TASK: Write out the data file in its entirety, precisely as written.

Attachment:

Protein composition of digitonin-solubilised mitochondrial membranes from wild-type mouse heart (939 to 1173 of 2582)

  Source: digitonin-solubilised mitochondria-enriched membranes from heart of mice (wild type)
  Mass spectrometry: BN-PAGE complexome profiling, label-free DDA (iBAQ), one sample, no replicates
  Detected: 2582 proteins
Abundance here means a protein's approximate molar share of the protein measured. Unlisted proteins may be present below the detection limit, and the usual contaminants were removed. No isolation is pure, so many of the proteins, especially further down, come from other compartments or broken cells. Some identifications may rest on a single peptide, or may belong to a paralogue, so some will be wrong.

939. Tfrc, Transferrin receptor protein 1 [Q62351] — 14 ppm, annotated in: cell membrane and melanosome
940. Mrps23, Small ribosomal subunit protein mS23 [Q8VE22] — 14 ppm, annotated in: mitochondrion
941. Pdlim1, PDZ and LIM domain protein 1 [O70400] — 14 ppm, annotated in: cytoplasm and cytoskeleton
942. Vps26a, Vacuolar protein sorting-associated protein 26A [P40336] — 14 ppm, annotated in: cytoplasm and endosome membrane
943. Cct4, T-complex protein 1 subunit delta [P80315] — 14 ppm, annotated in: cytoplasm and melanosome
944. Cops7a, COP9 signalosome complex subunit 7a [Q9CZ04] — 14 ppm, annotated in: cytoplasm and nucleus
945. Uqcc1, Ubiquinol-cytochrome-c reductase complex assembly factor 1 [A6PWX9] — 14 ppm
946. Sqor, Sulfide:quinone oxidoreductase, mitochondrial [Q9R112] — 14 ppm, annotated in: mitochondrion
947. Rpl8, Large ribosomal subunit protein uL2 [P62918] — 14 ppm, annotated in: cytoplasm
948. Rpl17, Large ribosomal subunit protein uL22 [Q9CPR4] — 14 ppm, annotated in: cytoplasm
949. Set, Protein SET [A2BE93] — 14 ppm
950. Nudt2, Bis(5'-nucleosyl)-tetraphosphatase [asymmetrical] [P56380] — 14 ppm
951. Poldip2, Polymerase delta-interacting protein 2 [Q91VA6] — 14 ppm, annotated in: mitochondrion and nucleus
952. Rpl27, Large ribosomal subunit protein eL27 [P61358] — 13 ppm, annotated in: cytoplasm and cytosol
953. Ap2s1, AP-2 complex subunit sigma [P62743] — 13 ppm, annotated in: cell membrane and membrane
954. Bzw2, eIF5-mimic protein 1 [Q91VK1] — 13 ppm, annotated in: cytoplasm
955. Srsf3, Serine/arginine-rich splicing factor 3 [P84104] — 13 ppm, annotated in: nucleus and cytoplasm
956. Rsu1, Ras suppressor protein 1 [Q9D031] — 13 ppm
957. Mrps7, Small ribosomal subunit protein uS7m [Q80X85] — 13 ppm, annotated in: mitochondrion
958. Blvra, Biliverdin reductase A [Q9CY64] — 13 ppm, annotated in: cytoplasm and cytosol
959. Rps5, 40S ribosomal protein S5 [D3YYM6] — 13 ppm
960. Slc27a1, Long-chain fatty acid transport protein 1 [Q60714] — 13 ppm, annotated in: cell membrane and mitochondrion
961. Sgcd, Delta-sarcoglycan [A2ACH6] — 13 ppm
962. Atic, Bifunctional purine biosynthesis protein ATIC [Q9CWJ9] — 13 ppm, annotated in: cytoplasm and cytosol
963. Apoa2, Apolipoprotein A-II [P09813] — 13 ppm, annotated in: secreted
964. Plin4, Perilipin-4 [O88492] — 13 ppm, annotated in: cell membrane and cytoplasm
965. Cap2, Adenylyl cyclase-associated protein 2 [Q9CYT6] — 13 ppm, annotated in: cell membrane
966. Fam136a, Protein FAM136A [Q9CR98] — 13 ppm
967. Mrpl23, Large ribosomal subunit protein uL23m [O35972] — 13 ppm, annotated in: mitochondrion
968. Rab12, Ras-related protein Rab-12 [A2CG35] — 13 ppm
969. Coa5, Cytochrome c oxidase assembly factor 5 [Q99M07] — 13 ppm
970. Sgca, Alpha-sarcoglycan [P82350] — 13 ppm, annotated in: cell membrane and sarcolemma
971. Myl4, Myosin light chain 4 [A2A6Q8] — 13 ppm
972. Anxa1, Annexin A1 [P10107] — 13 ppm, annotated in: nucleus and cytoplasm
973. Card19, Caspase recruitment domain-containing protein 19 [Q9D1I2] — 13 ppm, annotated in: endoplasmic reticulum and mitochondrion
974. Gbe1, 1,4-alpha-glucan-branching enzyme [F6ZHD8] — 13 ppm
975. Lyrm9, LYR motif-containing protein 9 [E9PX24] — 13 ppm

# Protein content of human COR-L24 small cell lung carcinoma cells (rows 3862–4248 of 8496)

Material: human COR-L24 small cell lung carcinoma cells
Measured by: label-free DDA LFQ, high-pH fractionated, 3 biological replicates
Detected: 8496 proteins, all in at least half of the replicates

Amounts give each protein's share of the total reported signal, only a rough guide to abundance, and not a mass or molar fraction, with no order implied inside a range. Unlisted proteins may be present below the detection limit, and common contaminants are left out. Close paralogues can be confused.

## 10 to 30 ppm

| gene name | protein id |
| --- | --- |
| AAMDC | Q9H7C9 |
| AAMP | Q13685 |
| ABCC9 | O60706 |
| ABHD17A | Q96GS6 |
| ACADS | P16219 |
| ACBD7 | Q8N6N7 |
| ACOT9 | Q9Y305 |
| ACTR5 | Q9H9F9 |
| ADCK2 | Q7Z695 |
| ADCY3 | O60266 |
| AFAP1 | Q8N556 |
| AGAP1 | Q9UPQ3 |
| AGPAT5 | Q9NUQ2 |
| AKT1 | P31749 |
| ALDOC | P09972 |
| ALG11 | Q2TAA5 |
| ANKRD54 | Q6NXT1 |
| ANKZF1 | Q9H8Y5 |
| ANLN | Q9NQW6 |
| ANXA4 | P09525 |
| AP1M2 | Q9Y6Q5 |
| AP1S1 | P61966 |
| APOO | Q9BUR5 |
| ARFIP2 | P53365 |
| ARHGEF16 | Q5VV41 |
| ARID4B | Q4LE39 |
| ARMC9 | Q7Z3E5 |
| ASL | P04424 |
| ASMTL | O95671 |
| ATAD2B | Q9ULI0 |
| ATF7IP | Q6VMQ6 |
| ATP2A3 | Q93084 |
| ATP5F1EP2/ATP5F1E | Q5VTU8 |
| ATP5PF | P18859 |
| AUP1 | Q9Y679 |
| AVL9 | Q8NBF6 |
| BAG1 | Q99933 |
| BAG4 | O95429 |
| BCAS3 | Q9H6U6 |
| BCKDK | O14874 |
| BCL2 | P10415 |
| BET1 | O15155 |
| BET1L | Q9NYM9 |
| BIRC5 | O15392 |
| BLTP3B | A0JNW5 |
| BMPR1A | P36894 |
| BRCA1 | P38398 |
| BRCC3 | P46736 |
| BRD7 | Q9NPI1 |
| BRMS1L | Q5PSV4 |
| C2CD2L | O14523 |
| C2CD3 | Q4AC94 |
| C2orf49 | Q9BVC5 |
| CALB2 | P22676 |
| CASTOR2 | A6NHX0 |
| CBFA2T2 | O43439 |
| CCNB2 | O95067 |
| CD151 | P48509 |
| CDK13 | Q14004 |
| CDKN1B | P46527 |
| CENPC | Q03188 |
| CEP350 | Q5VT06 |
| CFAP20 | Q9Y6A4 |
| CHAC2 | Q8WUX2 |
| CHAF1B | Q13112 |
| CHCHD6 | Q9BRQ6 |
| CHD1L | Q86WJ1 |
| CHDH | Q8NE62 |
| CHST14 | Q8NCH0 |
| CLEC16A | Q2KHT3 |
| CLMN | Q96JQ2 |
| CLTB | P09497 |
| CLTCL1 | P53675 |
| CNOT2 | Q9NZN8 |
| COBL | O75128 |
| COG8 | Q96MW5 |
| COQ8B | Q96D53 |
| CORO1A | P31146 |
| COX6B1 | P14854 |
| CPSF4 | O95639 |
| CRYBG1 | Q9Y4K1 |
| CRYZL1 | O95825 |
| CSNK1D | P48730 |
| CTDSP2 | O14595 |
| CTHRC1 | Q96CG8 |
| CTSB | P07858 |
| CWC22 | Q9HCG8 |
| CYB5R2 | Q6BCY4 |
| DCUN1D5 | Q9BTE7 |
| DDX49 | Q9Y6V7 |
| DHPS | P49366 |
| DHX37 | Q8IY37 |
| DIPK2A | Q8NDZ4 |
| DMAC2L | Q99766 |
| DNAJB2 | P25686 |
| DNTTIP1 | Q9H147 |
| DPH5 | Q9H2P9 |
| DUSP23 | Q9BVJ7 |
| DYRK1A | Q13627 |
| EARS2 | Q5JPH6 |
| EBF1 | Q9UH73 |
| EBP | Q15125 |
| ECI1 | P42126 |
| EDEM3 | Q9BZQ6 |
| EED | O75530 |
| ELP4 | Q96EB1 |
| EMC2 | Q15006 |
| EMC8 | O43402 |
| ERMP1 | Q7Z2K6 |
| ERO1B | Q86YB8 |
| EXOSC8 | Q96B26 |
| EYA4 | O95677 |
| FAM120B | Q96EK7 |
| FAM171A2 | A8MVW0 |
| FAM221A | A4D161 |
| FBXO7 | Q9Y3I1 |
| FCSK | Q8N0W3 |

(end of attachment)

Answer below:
Protein composition of digitonin-solubilised mitochondrial membranes from wild-type mouse heart (939 to 1173 of 2582)

  Source: digitonin-solubilised mitochondria-enriched membranes from heart of mice (wild type)
  Mass spectrometry: BN-PAGE complexome profiling, label-free DDA (iBAQ), one sample, no replicates
  Detected: 2582 proteins
Abundance here means a protein's approximate molar share of the protein measured. Unlisted proteins may be present below the detection limit, and the usual contaminants were removed. No isolation is pure, so many of the proteins, especially further down, come from other compartments or broken cells. Some identifications may rest on a single peptide, or may belong to a paralogue, so some will be wrong.

939. Tfrc, Transferrin receptor protein 1 [Q62351] — 14 ppm, annotated in: cell membrane and melanosome
940. Mrps23, Small ribosomal subunit protein mS23 [Q8VE22] — 14 ppm, annotated in: mitochondrion
941. Pdlim1, PDZ and LIM domain protein 1 [O70400] — 14 ppm, annotated in: cytoplasm and cytoskeleton
942. Vps26a, Vacuolar protein sorting-associated protein 26A [P40336] — 14 ppm, annotated in: cytoplasm and endosome membrane
943. Cct4, T-complex protein 1 subunit delta [P80315] — 14 ppm, annotated in: cytoplasm and melanosome
944. Cops7a, COP9 signalosome complex subunit 7a [Q9CZ04] — 14 ppm, annotated in: cytoplasm and nucleus
945. Uqcc1, Ubiquinol-cytochrome-c reductase complex assembly factor 1 [A6PWX9] — 14 ppm
946. Sqor, Sulfide:quinone oxidoreductase, mitochondrial [Q9R112] — 14 ppm, annotated in: mitochondrion
947. Rpl8, Large ribosomal subunit protein uL2 [P62918] — 14 ppm, annotated in: cytoplasm
948. Rpl17, Large ribosomal subunit protein uL22 [Q9CPR4] — 14 ppm, annotated in: cytoplasm
949. Set, Protein SET [A2BE93] — 14 ppm
950. Nudt2, Bis(5'-nucleosyl)-tetraphosphatase [asymmetrical] [P56380] — 14 ppm
951. Poldip2, Polymerase delta-interacting protein 2 [Q91VA6] — 14 ppm, annotated in: mitochondrion and nucleus
952. Rpl27, Large ribosomal subunit protein eL27 [P61358] — 13 ppm, annotated in: cytoplasm and cytosol
953. Ap2s1, AP-2 complex subunit sigma [P62743] — 13 ppm, annotated in: cell membrane and membrane
954. Bzw2, eIF5-mimic protein 1 [Q91VK1] — 13 ppm, annotated in: cytoplasm
955. Srsf3, Serine/arginine-rich splicing factor 3 [P84104] — 13 ppm, annotated in: nucleus and cytoplasm
956. Rsu1, Ras suppressor protein 1 [Q9D031] — 13 ppm
957. Mrps7, Small ribosomal subunit protein uS7m [Q80X85] — 13 ppm, annotated in: mitochondrion
958. Blvra, Biliverdin reductase A [Q9CY64] — 13 ppm, annotated in: cytoplasm and cytosol
959. Rps5, 40S ribosomal protein S5 [D3YYM6] — 13 ppm
960. Slc27a1, Long-chain fatty acid transport protein 1 [Q60714] — 13 ppm, annotated in: cell membrane and mitochondrion
961. Sgcd, Delta-sarcoglycan [A2ACH6] — 13 ppm
962. Atic, Bifunctional purine biosynthesis protein ATIC [Q9CWJ9] — 13 ppm, annotated in: cytoplasm and cytosol
963. Apoa2, Apolipoprotein A-II [P09813] — 13 ppm, annotated in: secreted
964. Plin4, Perilipin-4 [O88492] — 13 ppm, annotated in: cell membrane and cytoplasm
965. Cap2, Adenylyl cyclase-associated protein 2 [Q9CYT6] — 13 ppm, annotated in: cell membrane
966. Fam136a, Protein FAM136A [Q9CR98] — 13 ppm
967. Mrpl23, Large ribosomal subunit protein uL23m [O35972] — 13 ppm, annotated in: mitochondrion
968. Rab12, Ras-related protein Rab-12 [A2CG35] — 13 ppm
969. Coa5, Cytochrome c oxidase assembly factor 5 [Q99M07] — 13 ppm
970. Sgca, Alpha-sarcoglycan [P82350] — 13 ppm, annotated in: cell membrane and sarcolemma
971. Myl4, Myosin light chain 4 [A2A6Q8] — 13 ppm
972. Anxa1, Annexin A1 [P10107] — 13 ppm, annotated in: nucleus and cytoplasm
973. Card19, Caspase recruitment domain-containing protein 19 [Q9D1I2] — 13 ppm, annotated in: endoplasmic reticulum and mitochondrion
974. Gbe1, 1,4-alpha-glucan-branching enzyme [F6ZHD8] — 13 ppm
975. Lyrm9, LYR motif-containing protein 9 [E9PX24] — 13 ppm

# Protein content of human COR-L24 small cell lung carcinoma cells (rows 3862–4248 of 8496)

Material: human COR-L24 small cell lung carcinoma cells
Measured by: label-free DDA LFQ, high-pH fractionated, 3 biological replicates
Detected: 8496 proteins, all in at least half of the replicates

Amounts give each protein's share of the total reported signal, only a rough guide to abundance, and not a mass or molar fraction, with no order implied inside a range. Unlisted proteins may be present below the detection limit, and common contaminants are left out. Close paralogues can be confused.

## 10 to 30 ppm

| gene name | protein id |
| --- | --- |
| AAMDC | Q9H7C9 |
| AAMP | Q13685 |
| ABCC9 | O60706 |
| ABHD17A | Q96GS6 |
| ACADS | P16219 |
| ACBD7 | Q8N6N7 |
| ACOT9 | Q9Y305 |
| ACTR5 | Q9H9F9 |
| ADCK2 | Q7Z695 |
| ADCY3 | O60266 |
| AFAP1 | Q8N556 |
| AGAP1 | Q9UPQ3 |
| AGPAT5 | Q9NUQ2 |
| AKT1 | P31749 |
| ALDOC | P09972 |
| ALG11 | Q2TAA5 |
| ANKRD54 | Q6NXT1 |
| ANKZF1 | Q9H8Y5 |
| ANLN | Q9NQW6 |
| ANXA4 | P09525 |
| AP1M2 | Q9Y6Q5 |
| AP1S1 | P61966 |
| APOO | Q9BUR5 |
| ARFIP2 | P53365 |
| ARHGEF16 | Q5VV41 |
| ARID4B | Q4LE39 |
| ARMC9 | Q7Z3E5 |
| ASL | P04424 |
| ASMTL | O95671 |
| ATAD2B | Q9ULI0 |
| ATF7IP | Q6VMQ6 |
| ATP2A3 | Q93084 |
| ATP5F1EP2/ATP5F1E | Q5VTU8 |
| ATP5PF | P18859 |
| AUP1 | Q9Y679 |
| AVL9 | Q8NBF6 |
| BAG1 | Q99933 |
| BAG4 | O95429 |
| BCAS3 | Q9H6U6 |
| BCKDK | O14874 |
| BCL2 | P10415 |
| BET1 | O15155 |
| BET1L | Q9NYM9 |
| BIRC5 | O15392 |
| BLTP3B | A0JNW5 |
| BMPR1A | P36894 |
| BRCA1 | P38398 |
| BRCC3 | P46736 |
| BRD7 | Q9NPI1 |
| BRMS1L | Q5PSV4 |
| C2CD2L | O14523 |
| C2CD3 | Q4AC94 |
| C2orf49 | Q9BVC5 |
| CALB2 | P22676 |
| CASTOR2 | A6NHX0 |
| CBFA2T2 | O43439 |
| CCNB2 | O95067 |
| CD151 | P48509 |
| CDK13 | Q14004 |
| CDKN1B | P46527 |
| CENPC | Q03188 |
| CEP350 | Q5VT06 |
| CFAP20 | Q9Y6A4 |
| CHAC2 | Q8WUX2 |
| CHAF1B | Q13112 |
| CHCHD6 | Q9BRQ6 |
| CHD1L | Q86WJ1 |
| CHDH | Q8NE62 |
| CHST14 | Q8NCH0 |
| CLEC16A | Q2KHT3 |
| CLMN | Q96JQ2 |
| CLTB | P09497 |
| CLTCL1 | P53675 |
| CNOT2 | Q9NZN8 |
| COBL | O75128 |
| COG8 | Q96MW5 |
| COQ8B | Q96D53 |
| CORO1A | P31146 |
| COX6B1 | P14854 |
| CPSF4 | O95639 |
| CRYBG1 | Q9Y4K1 |
| CRYZL1 | O95825 |
| CSNK1D | P48730 |
| CTDSP2 | O14595 |
| CTHRC1 | Q96CG8 |
| CTSB | P07858 |
| CWC22 | Q9HCG8 |
| CYB5R2 | Q6BCY4 |
| DCUN1D5 | Q9BTE7 |
| DDX49 | Q9Y6V7 |
| DHPS | P49366 |
| DHX37 | Q8IY37 |
| DIPK2A | Q8NDZ4 |
| DMAC2L | Q99766 |
| DNAJB2 | P25686 |
| DNTTIP1 | Q9H147 |
| DPH5 | Q9H2P9 |
| DUSP23 | Q9BVJ7 |
| DYRK1A | Q13627 |
| EARS2 | Q5JPH6 |
| EBF1 | Q9UH73 |
| EBP | Q15125 |
| ECI1 | P42126 |
| EDEM3 | Q9BZQ6 |
| EED | O75530 |
| ELP4 | Q96EB1 |
| EMC2 | Q15006 |
| EMC8 | O43402 |
| ERMP1 | Q7Z2K6 |
| ERO1B | Q86YB8 |
| EXOSC8 | Q96B26 |
| EYA4 | O95677 |
| FAM120B | Q96EK7 |
| FAM171A2 | A8MVW0 |
| FAM221A | A4D161 |
| FBXO7 | Q9Y3I1 |
| FCSK | Q8N0W3 |